Browne et al v. New York City Police Department et al
ORDER granting 15 Motion to Dismiss for Failure to State a Claim. Ordered by Judge I. Leo Glasser on 7/25/2017. (McBride, Katherine)
UNITED STATES DISTRICT COURT
EASTERN DISTRICT OF NEW YORK
BERTRAM BROWNE, et al.
MEMORANDUM AND ORDER
- against NEW YORK CITY POLICE DEPARTMENT,
JOHN AND JANE DOES
GLASSER, Senior United States District Judge:
Bertram, Esther, Krystana, and Crystal Browne, and Steve Alexander (collectively,
“Plaintiffs”) commenced this action pursuant to 42 U.S.C. § 1983, alleging that the New York
City Policy Department (“NYPD”) and unidentified “Doe” officers (“Defendants”) violated the
rights afforded them by the Fourth, Fifth, and Fourteenth Amendments to the United States
Constitution. Pending now before the Court is Defendants’ motion to dismiss pursuant to Rule
12(b)(6), Fed. R. Civ. P. ECF 15, 16, 17. Following Plaintiffs’ failure to timely respond to that
motion, the Court issued an Order to Show Cause as to why the motion should not be considered
fully briefed and unopposed. ECF 19. Received from the Plaintiff in response was a letter
explaining that “plaintiffs oppose the dismissal of this matter; however, are unable to provide the
Court with additional briefing of the issue at this time.” ECF 20. With this remarkable response,
the Court considers the Defendants’ motion to be fully briefed and unopposed. For the reasons
that follow, the motion is GRANTED.
The following facts are drawn from the Complaint, ECF 1 (hereinafter “Compl.”), unless
otherwise noted. On or about April 5, 2013, plaintiffs Bertram, Esther, Krystana, and Crystal
Browne were inside their home at 1556 Saint Marks Avenue in Brooklyn. Id. ¶ 11. At
approximately 6:00am, NYPD officers “broke into” the house and “accosted and seized the
plaintiffs” including restraining them “at gunpoint,” and “ransack[ing]” their home prior to
arresting and transporting them to an unspecified precinct. Id. ¶ 12. During the arrests, Steve
Alexander arrived at the residence, was “accosted and seized” and transported to the precinct.
Alexander was released from custody that same night, and the Brownes were released the
following day, April 6, 2013. Id. ¶ 18. On April 10, 2013, Plaintiffs were informed that the cases
against them were to be dismissed. Id. ¶ 19. On April 8, 2016, Plaintiffs filed their Complaint in
this action. DE 1.
In deciding a Fed. R. Civ. P. 12(b)(6) motion to dismiss, and accepting the facts pleaded
to be true, Plaintiffs must state a claim that is plausible on its face from which the Court can
draw the reasonable inference that the claim has merit. “Threadbare recitals of the elements of a
cause of action, supported by mere conclusory statements, do not suffice.” Ashcroft v. Iqbal, 556
U.S. 662, 678 (2009) (citation omitted). When, as in this case, a motion to dismiss is unopposed,
the failure to oppose does not, by itself, justify dismissal. McCall v. Pataki, 232 F.3d 321, 322–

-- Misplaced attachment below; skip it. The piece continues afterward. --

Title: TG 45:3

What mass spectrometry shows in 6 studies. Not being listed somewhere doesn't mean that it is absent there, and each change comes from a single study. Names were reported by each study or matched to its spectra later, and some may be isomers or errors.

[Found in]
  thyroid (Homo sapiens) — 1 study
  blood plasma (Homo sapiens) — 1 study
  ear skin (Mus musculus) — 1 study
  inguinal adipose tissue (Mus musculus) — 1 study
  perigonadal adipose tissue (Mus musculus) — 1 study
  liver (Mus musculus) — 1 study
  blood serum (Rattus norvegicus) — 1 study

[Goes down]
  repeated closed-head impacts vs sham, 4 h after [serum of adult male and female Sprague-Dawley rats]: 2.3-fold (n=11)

23 (2d Cir.2000). “[T]he sufficiency of a complaint is a matter of law that the court is capable of
determining based on its own reading of the pleading and knowledge of the law.” Goldberg v.
Danaher, 599 F.3d 181, 84 (2d Cir.2010) (citation omitted).
Although named as a Defendant, the NYPD is a non-suable agency of the City of New
York. See Jenkins v. City of New York, 478 F.3d 76, 93 n. 19 (2d Cir. 2007). Plaintiffs’ claims
against that agency are DISMISSED, and the Court considers the remaining claims only as
against the Doe Defendants.
Plaintiffs do not identify any specific cause of action in their Complaint, but broadly
allege violations of their constitutional rights pursuant to § 1983, which does not provide a
statute of limitations. As such, courts apply the relevant statute of limitations for personal injury
actions under state law in § 1983 actions. Hogan v. Fischer, 738 F.3d 509, 517 (2d Cir. 2013).
New York’s three-year statute of limitations for unspecified personal injury actions applies to the
claims herein. Pearl v. City of Long Beach, 296 F.3d 76, 79 (2d Cir. 2002). Accrual of § 1983
claim occurs at “that point in time when the plaintiff knows or has reason to know of the injury
which is the basis of his action.” Singleton v. City of N.Y., 632 F.2d 185, 191 (2d Cir. 1980).
While Plaintiffs fail to name any specific causes of action, any claims stemming from the arrests
and releases on April 5-6, 2013—such as, for example, false arrest or unlawful search— were
not timely filed. A claim of malicious prosecution stemming from the events of April 10, 2013 is
not available. A pre-requisite for that cause of action is the commencement of a judicial
proceeding. Manganiello v. City of New York, 612 F.3d 149, 161 (2d Cir. 2010). There is no
indication that the judicial process was set in motion beyond the Plaintiffs’ arrest. As such,
Plaintiffs’ Complaint fails to state a claim.
For the foregoing reasons, Defendants’ motion to dismiss is GRANTED.
Brooklyn, New York
July 25, 2017
I. Leo Glasser
Senior United States District Judge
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